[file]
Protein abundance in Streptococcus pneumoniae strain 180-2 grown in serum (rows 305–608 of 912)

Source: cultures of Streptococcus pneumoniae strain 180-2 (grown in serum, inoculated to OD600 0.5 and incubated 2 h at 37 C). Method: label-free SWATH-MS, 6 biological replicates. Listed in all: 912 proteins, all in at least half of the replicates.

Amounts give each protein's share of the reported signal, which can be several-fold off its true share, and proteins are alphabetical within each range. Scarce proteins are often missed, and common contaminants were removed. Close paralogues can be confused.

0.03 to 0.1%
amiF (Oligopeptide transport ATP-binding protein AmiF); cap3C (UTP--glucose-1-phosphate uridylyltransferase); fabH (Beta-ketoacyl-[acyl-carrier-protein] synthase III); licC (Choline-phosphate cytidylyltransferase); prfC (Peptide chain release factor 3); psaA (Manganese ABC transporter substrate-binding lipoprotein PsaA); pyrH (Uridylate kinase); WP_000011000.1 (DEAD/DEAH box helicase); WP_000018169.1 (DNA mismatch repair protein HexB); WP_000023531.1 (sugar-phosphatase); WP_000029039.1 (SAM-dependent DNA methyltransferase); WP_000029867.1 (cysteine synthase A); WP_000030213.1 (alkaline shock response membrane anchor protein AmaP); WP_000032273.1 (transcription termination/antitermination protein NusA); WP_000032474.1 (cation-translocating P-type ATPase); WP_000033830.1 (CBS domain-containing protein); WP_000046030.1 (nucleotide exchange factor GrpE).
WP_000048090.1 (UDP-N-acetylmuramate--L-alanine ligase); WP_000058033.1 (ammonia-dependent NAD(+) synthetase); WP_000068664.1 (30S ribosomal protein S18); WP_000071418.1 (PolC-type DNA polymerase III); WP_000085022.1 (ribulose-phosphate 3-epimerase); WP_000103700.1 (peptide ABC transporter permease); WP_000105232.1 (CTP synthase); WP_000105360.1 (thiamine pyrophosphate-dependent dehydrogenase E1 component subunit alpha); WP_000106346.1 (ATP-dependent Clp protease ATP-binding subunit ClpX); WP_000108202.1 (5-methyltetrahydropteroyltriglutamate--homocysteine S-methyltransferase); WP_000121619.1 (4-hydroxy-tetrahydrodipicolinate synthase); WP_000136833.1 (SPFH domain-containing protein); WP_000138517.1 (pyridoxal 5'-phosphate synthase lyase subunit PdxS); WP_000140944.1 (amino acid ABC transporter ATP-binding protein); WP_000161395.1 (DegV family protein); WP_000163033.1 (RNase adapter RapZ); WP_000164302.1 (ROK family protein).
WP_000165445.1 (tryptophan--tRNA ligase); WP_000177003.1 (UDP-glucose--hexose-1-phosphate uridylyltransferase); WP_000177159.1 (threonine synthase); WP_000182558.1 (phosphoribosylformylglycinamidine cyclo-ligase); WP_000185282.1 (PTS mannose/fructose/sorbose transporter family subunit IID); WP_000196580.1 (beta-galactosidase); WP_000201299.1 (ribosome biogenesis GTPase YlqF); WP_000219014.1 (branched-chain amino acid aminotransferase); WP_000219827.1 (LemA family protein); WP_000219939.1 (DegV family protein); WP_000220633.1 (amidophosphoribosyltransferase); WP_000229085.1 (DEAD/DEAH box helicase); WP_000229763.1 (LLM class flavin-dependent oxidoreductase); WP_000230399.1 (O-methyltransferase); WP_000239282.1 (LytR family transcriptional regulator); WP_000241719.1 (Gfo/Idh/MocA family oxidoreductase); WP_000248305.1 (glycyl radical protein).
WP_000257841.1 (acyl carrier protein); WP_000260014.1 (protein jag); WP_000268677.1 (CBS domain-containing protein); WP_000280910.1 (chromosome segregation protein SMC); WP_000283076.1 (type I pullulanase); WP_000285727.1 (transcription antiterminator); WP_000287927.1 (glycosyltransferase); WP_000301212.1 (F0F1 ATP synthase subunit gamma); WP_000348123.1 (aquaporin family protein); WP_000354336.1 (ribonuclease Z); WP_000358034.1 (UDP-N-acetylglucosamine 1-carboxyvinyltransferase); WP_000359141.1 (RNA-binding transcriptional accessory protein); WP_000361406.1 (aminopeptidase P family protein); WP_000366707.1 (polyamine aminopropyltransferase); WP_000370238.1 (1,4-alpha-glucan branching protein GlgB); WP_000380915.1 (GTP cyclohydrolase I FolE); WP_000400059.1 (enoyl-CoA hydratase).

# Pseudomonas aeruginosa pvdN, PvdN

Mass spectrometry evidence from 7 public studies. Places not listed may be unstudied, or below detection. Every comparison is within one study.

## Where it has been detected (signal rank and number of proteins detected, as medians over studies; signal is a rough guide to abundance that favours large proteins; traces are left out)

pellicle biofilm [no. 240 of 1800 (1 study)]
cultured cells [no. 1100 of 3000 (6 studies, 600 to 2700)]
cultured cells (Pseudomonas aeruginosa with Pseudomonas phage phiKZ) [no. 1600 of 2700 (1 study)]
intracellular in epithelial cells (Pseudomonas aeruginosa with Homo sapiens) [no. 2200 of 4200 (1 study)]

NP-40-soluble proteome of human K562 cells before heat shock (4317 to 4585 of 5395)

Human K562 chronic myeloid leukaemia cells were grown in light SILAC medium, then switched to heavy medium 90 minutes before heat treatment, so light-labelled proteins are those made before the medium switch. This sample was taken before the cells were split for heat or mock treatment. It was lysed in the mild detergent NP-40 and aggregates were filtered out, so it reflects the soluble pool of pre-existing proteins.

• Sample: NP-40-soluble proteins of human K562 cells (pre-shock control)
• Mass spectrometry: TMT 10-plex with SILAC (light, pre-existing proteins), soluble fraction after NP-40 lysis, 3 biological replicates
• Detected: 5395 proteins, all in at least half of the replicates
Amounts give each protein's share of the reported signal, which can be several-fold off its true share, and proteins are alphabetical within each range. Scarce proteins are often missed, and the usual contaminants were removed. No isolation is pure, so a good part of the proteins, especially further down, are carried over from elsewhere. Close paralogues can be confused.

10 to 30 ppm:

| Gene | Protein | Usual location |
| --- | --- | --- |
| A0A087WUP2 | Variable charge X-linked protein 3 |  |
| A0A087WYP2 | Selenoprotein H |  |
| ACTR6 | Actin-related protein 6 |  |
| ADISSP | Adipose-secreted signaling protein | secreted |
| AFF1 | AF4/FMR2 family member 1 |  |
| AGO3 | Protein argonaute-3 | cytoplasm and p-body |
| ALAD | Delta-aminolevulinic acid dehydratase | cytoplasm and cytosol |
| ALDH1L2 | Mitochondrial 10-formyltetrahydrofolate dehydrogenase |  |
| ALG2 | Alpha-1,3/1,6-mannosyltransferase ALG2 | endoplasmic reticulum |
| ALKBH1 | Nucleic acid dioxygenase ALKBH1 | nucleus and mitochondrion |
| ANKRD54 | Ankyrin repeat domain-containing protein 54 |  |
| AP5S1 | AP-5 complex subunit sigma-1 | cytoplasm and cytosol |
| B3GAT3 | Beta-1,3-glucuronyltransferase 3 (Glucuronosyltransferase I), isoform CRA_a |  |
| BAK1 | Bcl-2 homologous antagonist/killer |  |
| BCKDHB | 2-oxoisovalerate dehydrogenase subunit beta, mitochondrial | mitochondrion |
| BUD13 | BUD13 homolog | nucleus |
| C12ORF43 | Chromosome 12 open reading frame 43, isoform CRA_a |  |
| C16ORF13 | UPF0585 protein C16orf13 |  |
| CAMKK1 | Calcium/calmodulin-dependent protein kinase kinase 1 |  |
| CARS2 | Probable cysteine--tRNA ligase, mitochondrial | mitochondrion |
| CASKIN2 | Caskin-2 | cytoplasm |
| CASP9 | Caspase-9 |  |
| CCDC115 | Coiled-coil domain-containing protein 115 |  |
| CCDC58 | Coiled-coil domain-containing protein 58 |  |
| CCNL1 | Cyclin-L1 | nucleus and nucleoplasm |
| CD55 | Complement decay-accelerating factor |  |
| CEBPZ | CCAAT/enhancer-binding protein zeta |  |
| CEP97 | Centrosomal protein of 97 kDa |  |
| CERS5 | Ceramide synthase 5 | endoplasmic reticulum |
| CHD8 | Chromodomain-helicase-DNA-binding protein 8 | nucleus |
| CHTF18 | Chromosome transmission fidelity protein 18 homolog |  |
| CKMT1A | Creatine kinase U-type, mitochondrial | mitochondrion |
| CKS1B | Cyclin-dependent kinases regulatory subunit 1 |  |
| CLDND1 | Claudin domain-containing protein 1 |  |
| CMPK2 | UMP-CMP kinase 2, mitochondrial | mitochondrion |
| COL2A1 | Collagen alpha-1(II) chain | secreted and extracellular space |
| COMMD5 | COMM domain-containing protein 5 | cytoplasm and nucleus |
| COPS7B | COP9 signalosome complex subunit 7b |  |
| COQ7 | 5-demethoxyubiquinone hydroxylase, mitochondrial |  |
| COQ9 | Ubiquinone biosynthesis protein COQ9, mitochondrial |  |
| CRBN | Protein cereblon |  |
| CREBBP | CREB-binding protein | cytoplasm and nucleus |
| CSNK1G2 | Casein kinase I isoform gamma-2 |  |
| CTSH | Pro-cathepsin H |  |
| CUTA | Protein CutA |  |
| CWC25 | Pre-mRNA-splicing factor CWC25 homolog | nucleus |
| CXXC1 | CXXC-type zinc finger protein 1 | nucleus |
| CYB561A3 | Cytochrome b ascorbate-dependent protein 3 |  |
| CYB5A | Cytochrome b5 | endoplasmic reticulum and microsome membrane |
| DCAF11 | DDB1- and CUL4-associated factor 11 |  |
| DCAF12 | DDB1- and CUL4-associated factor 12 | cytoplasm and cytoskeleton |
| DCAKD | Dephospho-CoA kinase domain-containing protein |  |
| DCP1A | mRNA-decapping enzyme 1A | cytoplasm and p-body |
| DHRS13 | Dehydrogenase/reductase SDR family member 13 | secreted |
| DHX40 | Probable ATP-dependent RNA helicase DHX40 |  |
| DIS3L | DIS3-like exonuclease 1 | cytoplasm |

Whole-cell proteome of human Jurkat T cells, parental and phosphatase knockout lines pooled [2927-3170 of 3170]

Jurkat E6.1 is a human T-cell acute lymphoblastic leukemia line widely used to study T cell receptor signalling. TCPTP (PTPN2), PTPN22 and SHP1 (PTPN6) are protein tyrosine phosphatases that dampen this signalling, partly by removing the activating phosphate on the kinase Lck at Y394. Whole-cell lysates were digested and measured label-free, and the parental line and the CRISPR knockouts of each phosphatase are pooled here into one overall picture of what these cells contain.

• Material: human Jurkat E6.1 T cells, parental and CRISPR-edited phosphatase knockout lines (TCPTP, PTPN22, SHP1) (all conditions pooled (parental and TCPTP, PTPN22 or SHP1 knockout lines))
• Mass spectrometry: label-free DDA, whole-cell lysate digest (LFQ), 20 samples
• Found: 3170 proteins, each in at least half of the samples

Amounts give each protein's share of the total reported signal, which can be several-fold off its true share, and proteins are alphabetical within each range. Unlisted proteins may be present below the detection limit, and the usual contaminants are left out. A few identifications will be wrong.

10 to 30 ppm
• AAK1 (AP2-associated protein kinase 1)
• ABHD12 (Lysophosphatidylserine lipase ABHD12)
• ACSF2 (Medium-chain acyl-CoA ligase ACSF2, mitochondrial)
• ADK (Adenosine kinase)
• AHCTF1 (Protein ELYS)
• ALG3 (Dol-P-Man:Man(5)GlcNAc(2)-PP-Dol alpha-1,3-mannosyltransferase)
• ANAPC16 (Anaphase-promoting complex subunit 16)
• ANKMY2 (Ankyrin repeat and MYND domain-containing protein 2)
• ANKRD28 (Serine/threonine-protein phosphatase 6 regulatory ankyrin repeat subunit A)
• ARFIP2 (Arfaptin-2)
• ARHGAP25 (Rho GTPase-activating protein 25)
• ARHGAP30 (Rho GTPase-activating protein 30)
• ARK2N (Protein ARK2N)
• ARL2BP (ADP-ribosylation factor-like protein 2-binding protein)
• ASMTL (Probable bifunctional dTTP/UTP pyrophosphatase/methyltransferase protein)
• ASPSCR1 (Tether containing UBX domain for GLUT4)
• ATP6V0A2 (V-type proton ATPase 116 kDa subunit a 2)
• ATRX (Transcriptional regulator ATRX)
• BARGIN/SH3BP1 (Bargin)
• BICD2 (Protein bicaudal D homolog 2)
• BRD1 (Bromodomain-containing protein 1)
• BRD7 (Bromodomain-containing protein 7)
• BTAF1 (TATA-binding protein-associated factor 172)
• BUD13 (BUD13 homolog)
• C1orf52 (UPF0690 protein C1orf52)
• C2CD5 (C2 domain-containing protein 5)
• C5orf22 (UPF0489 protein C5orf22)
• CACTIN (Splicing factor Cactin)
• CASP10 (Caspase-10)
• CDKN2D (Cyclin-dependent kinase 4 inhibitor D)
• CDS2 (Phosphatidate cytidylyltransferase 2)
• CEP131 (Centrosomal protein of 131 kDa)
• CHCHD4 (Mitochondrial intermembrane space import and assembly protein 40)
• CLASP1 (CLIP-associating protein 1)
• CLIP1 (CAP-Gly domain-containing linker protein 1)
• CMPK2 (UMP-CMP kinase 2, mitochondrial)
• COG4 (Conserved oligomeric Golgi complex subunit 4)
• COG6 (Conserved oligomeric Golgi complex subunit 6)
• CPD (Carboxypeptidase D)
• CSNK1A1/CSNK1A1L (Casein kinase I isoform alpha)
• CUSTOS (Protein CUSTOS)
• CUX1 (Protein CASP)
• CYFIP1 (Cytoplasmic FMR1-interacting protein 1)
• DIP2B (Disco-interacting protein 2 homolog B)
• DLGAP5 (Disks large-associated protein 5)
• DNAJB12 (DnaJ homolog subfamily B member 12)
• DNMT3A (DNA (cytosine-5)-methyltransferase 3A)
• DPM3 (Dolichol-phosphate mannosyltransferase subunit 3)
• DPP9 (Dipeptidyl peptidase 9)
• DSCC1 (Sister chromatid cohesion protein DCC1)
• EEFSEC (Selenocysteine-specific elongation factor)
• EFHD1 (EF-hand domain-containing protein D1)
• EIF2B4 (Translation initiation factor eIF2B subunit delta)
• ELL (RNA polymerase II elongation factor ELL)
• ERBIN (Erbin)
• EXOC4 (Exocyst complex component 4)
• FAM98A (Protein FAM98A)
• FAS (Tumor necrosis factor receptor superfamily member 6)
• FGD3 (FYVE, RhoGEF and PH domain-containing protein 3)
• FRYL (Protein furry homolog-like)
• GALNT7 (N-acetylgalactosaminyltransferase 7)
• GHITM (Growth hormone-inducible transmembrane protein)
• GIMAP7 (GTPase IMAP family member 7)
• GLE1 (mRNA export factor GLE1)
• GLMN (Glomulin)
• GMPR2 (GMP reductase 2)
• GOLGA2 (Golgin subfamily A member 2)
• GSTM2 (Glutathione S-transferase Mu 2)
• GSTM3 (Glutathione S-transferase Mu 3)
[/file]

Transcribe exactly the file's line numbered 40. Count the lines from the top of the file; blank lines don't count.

| BUD13 | BUD13 homolog | nucleus |